a list of popular Italian surnames,


  1. Italian surnames seem so romantic compared with most of the US surnames. Jones, Brown, Smith — ha ha! It helps to have a distinctive first name in the US.

      1. I learned I’m a Modica, too! My Dad was adopted by his step father, so for years he thought he was born a Nelsen, but we’ve later learned biologically we’re Modicas! Kind of cool to learn something new.

        1. OMG! That’s so amazing, Danielle! From a recent blog post, Gary just found a cousin living in Las Vegas… well she found us actually! Wonder if we are related? We’ve been to Modica and made a wonderful friend there. Gary’s family though is from Licodia Eubea, a town not far away. The town we are now from too with our Italian birth certificates! I think that is so awesome to find out! Thanks for sharing!!

  2. I’m about 50% Italian so this was a super interesting read! I wish I had an Italian last name they’re so much more fun.

  3. I find this kind of thing incredibly fascinating. My family are big on researching genealogy so it’s always interesting to see how names and place names evolve over time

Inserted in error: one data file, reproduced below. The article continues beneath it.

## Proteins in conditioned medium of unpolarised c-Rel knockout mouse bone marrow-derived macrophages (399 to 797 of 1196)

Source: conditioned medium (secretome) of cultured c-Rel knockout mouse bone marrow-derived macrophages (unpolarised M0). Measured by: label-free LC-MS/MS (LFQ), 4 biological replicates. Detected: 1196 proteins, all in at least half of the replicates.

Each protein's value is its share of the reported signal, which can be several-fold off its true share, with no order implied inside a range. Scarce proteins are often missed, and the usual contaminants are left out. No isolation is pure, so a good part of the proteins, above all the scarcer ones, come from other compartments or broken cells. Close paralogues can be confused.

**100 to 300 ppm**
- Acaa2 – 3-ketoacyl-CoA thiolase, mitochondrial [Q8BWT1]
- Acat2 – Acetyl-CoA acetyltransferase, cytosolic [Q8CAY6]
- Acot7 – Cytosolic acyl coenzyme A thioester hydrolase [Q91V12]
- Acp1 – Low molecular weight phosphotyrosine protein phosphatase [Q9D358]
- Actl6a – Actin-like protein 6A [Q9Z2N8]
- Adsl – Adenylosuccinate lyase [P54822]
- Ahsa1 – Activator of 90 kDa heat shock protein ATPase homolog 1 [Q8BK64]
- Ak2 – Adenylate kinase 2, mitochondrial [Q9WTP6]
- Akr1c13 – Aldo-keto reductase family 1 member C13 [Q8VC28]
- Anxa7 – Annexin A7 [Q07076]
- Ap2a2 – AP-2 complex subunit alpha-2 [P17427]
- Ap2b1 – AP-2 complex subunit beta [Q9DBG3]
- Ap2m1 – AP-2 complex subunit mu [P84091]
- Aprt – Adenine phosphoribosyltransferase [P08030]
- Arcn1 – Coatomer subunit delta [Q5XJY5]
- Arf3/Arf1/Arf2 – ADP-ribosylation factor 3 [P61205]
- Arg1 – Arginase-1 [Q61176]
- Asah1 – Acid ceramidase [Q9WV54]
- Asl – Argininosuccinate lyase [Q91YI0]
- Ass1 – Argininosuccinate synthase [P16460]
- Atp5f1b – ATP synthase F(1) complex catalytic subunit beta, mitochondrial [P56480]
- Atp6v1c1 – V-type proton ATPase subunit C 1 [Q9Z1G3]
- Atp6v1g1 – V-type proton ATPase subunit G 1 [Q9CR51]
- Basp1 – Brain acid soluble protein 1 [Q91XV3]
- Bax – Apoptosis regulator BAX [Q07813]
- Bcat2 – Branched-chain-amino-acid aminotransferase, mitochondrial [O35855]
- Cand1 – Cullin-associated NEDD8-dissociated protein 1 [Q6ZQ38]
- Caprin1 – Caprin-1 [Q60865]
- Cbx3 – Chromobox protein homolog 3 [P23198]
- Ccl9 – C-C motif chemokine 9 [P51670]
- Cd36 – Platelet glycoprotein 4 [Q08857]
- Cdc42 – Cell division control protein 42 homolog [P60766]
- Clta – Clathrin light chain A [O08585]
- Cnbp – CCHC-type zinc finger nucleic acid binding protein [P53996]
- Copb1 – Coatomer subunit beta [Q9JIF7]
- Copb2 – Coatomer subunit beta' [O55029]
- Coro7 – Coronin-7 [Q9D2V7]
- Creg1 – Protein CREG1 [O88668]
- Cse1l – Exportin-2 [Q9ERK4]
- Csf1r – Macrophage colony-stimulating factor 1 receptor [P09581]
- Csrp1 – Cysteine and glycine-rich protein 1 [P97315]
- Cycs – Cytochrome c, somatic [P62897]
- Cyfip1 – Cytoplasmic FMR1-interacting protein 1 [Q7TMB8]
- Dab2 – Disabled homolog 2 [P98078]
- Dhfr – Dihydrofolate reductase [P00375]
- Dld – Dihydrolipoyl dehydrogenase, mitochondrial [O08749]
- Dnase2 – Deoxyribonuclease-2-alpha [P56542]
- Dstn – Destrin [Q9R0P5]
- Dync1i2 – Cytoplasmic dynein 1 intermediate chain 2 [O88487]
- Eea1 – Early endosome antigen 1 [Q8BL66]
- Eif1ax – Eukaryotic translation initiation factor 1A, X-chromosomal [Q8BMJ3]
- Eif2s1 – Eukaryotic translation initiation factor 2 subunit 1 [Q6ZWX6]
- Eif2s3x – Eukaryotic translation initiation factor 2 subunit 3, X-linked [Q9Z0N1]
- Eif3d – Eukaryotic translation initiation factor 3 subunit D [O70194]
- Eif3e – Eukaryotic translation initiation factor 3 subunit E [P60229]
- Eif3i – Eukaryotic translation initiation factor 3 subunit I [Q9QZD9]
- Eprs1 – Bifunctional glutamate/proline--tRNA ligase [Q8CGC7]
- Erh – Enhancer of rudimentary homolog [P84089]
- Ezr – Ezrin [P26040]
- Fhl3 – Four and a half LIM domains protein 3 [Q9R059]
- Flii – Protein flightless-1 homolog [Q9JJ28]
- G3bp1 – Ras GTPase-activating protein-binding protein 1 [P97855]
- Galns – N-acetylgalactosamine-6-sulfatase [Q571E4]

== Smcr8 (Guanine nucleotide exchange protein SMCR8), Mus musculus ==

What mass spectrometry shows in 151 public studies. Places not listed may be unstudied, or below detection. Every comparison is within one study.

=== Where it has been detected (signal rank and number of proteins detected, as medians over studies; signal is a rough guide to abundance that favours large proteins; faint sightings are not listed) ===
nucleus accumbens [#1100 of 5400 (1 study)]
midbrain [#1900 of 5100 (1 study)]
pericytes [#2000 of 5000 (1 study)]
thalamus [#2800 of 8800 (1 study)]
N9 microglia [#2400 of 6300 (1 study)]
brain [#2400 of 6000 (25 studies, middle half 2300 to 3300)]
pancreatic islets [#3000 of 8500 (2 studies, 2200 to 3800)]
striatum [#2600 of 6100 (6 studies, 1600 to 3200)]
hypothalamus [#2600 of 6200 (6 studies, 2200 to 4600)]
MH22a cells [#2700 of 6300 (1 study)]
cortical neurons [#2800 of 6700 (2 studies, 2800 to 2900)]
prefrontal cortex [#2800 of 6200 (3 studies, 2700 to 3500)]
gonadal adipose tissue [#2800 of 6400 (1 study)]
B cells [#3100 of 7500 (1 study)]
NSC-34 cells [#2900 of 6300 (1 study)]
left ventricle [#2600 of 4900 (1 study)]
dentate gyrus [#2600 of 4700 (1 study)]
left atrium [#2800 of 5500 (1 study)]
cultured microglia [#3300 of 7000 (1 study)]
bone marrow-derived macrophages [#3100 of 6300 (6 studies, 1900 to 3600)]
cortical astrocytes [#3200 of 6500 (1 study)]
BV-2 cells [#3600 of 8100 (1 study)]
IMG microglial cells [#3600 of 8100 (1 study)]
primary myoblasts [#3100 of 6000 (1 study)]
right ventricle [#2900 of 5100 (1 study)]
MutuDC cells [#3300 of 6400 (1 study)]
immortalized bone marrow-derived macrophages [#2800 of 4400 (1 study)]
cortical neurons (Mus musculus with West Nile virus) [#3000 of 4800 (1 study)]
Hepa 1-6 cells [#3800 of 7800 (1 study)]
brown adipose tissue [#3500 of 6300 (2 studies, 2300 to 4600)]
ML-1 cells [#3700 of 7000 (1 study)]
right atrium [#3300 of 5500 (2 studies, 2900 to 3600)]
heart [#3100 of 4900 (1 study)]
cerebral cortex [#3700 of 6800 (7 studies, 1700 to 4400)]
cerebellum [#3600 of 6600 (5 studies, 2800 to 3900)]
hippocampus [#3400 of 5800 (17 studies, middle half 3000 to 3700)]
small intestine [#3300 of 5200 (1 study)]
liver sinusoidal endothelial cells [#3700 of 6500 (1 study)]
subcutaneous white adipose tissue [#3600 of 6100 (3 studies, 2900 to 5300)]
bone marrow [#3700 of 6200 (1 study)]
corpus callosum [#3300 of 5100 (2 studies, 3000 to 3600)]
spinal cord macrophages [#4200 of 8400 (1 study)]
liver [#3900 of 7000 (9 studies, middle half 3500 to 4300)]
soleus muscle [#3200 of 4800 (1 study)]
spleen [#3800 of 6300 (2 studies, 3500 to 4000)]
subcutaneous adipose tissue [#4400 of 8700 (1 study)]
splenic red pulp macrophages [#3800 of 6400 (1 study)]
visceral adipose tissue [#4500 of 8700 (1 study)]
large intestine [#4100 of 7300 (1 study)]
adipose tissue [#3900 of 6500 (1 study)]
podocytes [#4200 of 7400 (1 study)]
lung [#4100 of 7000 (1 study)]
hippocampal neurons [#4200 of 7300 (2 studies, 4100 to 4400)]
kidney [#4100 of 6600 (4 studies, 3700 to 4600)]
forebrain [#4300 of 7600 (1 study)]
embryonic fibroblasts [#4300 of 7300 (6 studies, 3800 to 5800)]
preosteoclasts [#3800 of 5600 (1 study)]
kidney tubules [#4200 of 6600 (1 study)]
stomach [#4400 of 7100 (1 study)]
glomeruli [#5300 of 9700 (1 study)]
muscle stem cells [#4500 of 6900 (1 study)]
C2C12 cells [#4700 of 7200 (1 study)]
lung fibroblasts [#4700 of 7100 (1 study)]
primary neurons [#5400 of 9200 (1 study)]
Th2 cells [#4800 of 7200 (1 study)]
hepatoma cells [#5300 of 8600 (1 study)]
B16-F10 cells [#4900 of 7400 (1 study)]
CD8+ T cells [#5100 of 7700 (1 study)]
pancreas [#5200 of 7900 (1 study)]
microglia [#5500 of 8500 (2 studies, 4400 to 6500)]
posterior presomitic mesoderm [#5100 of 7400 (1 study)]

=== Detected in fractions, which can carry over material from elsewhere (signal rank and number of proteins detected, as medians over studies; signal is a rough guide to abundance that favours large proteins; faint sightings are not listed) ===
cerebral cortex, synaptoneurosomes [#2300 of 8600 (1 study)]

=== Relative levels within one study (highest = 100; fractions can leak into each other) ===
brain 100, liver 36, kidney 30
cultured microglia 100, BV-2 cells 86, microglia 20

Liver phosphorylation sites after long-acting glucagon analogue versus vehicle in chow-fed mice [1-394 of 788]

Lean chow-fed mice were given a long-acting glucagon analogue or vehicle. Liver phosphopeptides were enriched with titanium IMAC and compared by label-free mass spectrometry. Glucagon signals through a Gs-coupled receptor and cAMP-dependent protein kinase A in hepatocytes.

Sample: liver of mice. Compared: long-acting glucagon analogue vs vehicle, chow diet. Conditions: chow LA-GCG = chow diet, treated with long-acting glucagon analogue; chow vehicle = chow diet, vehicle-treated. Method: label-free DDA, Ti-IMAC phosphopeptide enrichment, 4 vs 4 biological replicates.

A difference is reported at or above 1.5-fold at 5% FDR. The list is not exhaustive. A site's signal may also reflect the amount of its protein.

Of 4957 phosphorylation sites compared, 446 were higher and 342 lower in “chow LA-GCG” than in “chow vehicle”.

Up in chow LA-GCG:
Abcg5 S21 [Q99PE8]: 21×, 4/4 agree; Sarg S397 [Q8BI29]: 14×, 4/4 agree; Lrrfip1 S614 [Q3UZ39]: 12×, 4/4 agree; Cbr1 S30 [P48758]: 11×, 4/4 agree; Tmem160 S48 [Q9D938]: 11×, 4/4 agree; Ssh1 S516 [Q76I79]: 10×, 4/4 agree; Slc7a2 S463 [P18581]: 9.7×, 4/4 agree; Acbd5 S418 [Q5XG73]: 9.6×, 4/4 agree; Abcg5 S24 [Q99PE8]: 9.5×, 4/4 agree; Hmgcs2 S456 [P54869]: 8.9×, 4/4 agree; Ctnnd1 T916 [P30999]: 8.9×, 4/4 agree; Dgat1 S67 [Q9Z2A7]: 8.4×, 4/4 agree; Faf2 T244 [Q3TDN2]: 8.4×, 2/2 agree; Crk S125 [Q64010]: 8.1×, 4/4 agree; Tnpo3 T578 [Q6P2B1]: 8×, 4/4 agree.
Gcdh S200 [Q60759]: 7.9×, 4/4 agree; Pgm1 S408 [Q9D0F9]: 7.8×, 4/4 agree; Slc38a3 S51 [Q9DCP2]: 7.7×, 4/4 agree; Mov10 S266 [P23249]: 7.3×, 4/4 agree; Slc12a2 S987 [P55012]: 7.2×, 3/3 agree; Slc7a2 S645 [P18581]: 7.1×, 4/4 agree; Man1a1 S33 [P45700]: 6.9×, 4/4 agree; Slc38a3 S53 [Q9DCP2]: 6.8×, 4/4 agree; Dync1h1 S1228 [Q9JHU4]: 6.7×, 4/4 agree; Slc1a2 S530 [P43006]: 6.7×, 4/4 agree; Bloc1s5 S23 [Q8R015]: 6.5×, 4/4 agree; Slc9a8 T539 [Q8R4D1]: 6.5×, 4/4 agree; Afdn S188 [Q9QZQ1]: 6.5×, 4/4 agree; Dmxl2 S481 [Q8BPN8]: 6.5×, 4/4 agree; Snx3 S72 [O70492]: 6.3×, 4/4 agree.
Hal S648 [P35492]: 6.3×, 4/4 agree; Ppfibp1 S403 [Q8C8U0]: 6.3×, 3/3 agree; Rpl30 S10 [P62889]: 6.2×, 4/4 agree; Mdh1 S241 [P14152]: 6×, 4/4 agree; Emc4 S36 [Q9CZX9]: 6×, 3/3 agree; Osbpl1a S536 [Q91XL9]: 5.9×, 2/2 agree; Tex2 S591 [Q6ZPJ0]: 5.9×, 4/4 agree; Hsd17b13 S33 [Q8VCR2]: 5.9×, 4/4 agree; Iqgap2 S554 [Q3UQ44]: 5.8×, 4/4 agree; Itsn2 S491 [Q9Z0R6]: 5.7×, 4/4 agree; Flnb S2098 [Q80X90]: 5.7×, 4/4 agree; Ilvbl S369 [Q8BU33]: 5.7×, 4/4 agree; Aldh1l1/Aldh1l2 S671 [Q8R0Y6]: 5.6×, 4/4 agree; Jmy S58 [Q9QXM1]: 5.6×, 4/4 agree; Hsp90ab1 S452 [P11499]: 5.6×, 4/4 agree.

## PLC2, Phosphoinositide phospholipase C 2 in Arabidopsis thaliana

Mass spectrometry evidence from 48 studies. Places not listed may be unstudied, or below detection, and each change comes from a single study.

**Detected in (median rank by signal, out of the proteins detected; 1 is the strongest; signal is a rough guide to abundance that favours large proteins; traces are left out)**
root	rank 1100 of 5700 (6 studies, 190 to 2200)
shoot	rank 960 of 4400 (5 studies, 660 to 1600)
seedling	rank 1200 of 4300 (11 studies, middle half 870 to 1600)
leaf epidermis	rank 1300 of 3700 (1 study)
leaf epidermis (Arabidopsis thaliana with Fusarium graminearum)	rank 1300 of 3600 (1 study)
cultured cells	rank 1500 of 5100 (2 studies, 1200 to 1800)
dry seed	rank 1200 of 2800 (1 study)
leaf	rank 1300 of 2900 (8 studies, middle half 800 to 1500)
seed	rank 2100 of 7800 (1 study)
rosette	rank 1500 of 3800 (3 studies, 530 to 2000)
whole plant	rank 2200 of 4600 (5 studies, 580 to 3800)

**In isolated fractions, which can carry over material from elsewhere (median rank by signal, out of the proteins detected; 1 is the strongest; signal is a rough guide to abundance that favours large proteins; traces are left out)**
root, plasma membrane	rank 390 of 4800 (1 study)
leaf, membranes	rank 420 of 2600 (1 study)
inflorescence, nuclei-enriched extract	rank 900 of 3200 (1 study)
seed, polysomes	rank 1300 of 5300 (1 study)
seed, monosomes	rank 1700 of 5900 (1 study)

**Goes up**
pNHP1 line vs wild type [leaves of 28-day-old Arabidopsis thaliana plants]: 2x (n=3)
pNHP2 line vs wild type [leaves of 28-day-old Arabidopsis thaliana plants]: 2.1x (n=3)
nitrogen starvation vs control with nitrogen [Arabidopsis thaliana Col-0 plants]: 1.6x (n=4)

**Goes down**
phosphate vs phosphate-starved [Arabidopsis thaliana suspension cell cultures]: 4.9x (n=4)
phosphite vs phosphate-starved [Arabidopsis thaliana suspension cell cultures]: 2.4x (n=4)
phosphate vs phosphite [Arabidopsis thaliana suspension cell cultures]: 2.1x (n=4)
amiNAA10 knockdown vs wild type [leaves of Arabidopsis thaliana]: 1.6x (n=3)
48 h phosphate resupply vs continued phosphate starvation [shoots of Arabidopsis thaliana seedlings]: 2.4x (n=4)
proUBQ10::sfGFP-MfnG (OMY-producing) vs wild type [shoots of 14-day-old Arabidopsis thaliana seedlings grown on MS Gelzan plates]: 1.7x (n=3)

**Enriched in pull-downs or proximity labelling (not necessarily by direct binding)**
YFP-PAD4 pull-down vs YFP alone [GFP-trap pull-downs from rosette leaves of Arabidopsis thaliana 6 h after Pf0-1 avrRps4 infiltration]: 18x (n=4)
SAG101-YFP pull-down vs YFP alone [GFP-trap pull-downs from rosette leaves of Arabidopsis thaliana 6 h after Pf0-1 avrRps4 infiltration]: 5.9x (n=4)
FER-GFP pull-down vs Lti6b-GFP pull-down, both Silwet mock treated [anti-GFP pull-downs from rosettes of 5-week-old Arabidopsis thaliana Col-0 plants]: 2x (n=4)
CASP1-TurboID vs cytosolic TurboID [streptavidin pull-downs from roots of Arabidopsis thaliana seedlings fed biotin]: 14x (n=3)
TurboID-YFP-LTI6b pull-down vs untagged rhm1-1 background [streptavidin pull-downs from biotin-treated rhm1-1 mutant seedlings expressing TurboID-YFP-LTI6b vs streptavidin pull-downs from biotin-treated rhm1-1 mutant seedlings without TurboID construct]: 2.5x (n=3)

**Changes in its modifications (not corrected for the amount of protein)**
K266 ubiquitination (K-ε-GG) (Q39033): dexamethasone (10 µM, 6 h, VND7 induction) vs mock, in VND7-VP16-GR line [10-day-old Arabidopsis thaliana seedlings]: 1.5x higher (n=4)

4. This is so interesting! I am an Italian American and have heard of a lot of these names. My last name is supposed to be Italian, but it was changed to an English name when my great grandfather came to the USA.

    1. That happened quite a lot, Taylor! When going for citizenship we had to have some of Gary’s papers changed as his father’s name was “Americanized” and it got a bit crazy!

  5. Such an interesting read. My partner is 2nd gen Canadian with Sicilian heritage. We’ve never encountered anyone else with his surname, Amormino. Now I’m wondering how many other Amormino’s are out there!

  6. What a fascinating post! I love learning about family history and the history of names. Italian names always sound really interesting! We don’t see that many of them in the UK. Where I’m from, my surname is very geographical. Only an hour down the road and it is completely unheard of! I like having an unusual surname but it is a pain having to spell it any time I talk to someone!

  7. This is so interesting! I’m also really jealous of your last name – with Modica being one of the most amazing places I’ve visited! Thanks for sharing.

    1. Love the comment, Charlie! We loved visiting Modica and I was so bummed when I got my dual citizenship because I have to use my maiden name! That was such a funny story. We’ll be telling it shortly – it’s a secret for now that we hope to reveal soon! Subscribers will hear it first (hint-hint)

  8. I like your surname cloud in the shape of Italy. I had an Italian exchange student but her surname didn’t make the top 20. Thanks for the explanation on where some of the surnames come from.

    1. Can’t seem to find enough info on the name Monte Longo. My father’s side has an Italian background. Wish I could find more.

      1. Are you just looking for sentimental reasons or for dual citizenship? Both are important, please don’t get me wrong, but we have some resources you might try depending on the purpose you are looking.